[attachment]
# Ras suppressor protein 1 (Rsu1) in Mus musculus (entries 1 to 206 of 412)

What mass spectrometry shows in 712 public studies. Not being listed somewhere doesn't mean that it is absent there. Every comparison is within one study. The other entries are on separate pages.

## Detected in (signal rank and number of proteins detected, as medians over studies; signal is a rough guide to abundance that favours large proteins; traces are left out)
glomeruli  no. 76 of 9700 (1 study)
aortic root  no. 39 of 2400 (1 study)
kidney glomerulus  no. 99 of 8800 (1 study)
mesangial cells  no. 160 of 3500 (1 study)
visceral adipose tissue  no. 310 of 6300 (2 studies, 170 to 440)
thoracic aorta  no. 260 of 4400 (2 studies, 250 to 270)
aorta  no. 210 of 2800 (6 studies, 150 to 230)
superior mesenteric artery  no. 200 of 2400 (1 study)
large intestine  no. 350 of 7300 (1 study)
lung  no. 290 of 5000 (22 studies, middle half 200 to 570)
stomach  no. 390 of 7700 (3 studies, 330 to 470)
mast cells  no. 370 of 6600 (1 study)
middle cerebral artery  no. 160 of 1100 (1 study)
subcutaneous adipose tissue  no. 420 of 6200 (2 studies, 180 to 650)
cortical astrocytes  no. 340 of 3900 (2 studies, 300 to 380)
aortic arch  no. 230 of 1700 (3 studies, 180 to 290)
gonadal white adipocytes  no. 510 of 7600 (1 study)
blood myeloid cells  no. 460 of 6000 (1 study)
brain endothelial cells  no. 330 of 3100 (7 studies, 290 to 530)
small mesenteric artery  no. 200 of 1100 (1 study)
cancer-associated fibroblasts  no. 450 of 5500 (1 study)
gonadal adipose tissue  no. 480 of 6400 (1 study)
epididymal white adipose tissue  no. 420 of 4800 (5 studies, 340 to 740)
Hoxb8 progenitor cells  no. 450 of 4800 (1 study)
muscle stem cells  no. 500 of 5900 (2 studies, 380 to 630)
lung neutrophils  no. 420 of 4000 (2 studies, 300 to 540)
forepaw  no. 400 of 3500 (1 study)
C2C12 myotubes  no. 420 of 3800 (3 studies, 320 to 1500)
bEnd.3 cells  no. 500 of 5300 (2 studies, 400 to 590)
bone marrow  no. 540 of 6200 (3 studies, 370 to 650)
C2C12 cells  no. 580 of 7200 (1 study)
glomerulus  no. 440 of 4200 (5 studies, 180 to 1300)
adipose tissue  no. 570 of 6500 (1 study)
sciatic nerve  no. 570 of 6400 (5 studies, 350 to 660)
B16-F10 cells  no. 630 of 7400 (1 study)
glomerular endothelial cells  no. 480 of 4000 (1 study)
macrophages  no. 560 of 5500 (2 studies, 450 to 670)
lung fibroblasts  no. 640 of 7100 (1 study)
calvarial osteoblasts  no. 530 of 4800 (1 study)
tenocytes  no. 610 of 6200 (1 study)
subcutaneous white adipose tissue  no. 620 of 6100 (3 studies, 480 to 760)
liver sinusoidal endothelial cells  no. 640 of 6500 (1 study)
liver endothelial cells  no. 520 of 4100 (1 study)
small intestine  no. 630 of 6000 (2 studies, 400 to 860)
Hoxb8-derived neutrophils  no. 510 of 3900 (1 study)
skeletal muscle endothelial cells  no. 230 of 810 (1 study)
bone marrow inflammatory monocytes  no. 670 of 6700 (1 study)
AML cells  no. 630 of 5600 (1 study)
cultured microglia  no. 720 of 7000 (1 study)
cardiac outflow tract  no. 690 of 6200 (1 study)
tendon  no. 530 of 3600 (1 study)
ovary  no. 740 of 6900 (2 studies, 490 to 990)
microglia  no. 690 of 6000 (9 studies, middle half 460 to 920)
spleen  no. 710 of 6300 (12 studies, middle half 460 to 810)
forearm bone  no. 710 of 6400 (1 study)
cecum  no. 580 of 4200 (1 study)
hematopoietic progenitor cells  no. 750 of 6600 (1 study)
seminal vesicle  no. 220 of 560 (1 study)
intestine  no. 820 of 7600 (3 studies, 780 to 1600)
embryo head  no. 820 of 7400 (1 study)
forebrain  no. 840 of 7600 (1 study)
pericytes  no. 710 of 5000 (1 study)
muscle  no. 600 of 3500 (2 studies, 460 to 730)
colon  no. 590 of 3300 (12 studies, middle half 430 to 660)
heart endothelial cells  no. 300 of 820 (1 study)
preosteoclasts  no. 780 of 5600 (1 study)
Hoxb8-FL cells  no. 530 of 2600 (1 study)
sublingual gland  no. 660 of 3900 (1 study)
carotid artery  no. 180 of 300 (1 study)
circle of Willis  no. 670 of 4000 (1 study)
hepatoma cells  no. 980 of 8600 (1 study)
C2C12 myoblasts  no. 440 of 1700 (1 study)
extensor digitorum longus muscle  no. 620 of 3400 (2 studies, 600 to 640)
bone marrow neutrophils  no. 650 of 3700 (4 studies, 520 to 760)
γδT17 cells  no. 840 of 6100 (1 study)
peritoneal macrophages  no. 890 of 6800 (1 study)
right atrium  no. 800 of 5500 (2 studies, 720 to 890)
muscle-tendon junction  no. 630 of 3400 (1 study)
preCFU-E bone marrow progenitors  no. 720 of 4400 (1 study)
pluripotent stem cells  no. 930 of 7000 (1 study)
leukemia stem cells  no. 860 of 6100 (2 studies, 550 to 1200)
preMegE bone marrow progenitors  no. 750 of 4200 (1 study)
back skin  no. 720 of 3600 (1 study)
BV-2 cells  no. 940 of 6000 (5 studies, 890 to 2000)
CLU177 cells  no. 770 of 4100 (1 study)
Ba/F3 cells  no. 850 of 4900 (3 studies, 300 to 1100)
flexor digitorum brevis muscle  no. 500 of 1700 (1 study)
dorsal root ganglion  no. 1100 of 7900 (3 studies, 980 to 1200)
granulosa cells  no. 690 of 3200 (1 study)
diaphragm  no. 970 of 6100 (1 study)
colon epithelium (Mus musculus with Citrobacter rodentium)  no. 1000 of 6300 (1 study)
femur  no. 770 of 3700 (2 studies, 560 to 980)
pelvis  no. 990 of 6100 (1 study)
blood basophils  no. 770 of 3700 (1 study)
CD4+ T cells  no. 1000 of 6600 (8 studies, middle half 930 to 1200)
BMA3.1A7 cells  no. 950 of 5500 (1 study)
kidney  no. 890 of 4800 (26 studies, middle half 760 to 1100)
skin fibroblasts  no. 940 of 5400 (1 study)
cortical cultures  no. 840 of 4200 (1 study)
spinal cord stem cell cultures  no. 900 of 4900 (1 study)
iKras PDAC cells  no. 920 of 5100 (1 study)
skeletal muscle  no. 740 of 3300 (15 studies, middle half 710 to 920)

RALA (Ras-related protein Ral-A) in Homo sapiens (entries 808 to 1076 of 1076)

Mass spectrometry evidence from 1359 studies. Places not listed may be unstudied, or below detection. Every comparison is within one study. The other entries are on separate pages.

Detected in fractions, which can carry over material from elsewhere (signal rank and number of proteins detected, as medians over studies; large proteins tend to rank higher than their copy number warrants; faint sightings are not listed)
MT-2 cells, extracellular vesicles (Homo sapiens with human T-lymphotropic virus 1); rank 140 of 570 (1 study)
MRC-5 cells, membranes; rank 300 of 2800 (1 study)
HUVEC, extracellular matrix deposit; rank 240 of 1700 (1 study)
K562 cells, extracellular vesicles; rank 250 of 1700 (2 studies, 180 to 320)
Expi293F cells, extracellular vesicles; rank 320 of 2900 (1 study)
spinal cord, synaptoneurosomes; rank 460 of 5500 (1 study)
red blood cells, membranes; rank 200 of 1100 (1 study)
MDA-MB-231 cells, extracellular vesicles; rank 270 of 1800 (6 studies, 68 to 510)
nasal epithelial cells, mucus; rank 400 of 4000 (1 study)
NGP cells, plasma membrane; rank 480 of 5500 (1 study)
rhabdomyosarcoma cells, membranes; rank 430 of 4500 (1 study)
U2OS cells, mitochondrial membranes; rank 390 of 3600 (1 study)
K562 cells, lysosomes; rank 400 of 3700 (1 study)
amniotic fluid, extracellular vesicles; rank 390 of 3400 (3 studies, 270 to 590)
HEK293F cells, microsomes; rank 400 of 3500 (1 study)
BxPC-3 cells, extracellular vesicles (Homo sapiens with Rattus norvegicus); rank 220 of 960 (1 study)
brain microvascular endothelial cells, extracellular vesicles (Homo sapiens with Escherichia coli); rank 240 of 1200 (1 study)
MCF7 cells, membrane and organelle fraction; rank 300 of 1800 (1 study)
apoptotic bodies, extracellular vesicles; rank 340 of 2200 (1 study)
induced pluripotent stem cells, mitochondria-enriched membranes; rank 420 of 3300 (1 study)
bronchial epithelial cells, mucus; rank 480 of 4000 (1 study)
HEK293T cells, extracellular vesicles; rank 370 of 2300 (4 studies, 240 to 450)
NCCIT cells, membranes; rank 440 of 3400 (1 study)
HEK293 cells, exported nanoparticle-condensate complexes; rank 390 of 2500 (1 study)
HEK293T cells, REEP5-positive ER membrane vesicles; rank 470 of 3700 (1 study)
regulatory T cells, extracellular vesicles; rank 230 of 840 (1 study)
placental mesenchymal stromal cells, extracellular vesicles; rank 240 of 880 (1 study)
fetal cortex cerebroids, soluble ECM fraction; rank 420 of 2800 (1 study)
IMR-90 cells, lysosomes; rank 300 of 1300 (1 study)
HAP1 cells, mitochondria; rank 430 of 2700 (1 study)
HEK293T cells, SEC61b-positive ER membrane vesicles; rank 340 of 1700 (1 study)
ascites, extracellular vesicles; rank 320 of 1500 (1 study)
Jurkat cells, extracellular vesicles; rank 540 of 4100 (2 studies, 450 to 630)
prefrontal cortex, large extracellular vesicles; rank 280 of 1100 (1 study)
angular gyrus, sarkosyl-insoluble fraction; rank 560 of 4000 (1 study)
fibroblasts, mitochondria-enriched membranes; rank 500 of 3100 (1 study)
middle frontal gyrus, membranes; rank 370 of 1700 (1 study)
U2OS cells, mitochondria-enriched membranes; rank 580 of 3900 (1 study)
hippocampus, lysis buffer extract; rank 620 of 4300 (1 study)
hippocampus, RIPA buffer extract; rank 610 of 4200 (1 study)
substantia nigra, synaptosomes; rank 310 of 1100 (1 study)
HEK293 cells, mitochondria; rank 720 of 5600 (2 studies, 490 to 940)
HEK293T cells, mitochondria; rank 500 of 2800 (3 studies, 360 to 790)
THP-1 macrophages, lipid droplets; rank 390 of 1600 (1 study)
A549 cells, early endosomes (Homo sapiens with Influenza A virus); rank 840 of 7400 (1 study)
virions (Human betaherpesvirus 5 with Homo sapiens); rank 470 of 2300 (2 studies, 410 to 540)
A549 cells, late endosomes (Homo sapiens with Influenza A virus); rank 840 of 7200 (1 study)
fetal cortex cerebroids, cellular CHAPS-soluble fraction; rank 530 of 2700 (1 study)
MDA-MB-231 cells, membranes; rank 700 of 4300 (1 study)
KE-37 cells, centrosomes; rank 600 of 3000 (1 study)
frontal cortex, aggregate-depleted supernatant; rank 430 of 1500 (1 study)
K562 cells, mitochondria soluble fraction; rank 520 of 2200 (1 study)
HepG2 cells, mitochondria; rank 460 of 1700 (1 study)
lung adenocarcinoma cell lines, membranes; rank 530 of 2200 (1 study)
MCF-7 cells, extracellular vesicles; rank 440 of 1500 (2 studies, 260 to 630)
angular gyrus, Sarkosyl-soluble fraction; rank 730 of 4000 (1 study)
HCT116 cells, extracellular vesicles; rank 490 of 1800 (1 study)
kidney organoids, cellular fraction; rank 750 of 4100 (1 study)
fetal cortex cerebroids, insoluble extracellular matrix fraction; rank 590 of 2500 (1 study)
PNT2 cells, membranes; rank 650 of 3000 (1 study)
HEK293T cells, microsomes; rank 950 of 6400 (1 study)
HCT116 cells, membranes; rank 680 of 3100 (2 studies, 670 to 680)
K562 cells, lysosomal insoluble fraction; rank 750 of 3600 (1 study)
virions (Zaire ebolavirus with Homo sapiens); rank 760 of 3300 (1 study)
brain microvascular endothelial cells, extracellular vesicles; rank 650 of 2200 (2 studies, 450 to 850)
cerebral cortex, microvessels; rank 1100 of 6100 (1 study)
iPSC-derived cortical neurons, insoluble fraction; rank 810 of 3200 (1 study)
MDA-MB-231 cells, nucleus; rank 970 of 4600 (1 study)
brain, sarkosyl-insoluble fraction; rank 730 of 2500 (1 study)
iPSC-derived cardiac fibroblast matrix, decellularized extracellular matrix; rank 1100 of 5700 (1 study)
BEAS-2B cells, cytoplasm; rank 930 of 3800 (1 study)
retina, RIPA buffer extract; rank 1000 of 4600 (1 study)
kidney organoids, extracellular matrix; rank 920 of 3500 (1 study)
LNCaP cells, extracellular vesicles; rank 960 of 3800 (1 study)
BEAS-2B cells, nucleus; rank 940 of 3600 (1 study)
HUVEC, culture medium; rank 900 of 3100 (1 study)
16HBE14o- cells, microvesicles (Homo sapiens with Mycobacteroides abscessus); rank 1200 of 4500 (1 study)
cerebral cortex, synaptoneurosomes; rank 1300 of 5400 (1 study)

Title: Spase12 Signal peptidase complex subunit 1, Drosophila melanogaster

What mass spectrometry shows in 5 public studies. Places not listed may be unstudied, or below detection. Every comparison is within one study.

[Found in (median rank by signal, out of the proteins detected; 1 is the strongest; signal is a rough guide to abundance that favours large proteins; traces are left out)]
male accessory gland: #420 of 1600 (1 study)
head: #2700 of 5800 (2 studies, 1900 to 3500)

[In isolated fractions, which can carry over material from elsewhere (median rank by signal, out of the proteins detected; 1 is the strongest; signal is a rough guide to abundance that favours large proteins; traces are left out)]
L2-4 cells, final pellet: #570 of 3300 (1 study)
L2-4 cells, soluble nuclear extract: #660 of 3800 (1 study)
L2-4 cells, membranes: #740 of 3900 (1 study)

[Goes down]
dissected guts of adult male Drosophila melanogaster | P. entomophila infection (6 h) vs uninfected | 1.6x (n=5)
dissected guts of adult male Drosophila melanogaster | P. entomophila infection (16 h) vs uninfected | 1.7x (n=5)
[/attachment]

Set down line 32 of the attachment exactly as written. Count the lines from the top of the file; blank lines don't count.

bEnd.3 cells  no. 500 of 5300 (2 studies, 400 to 590)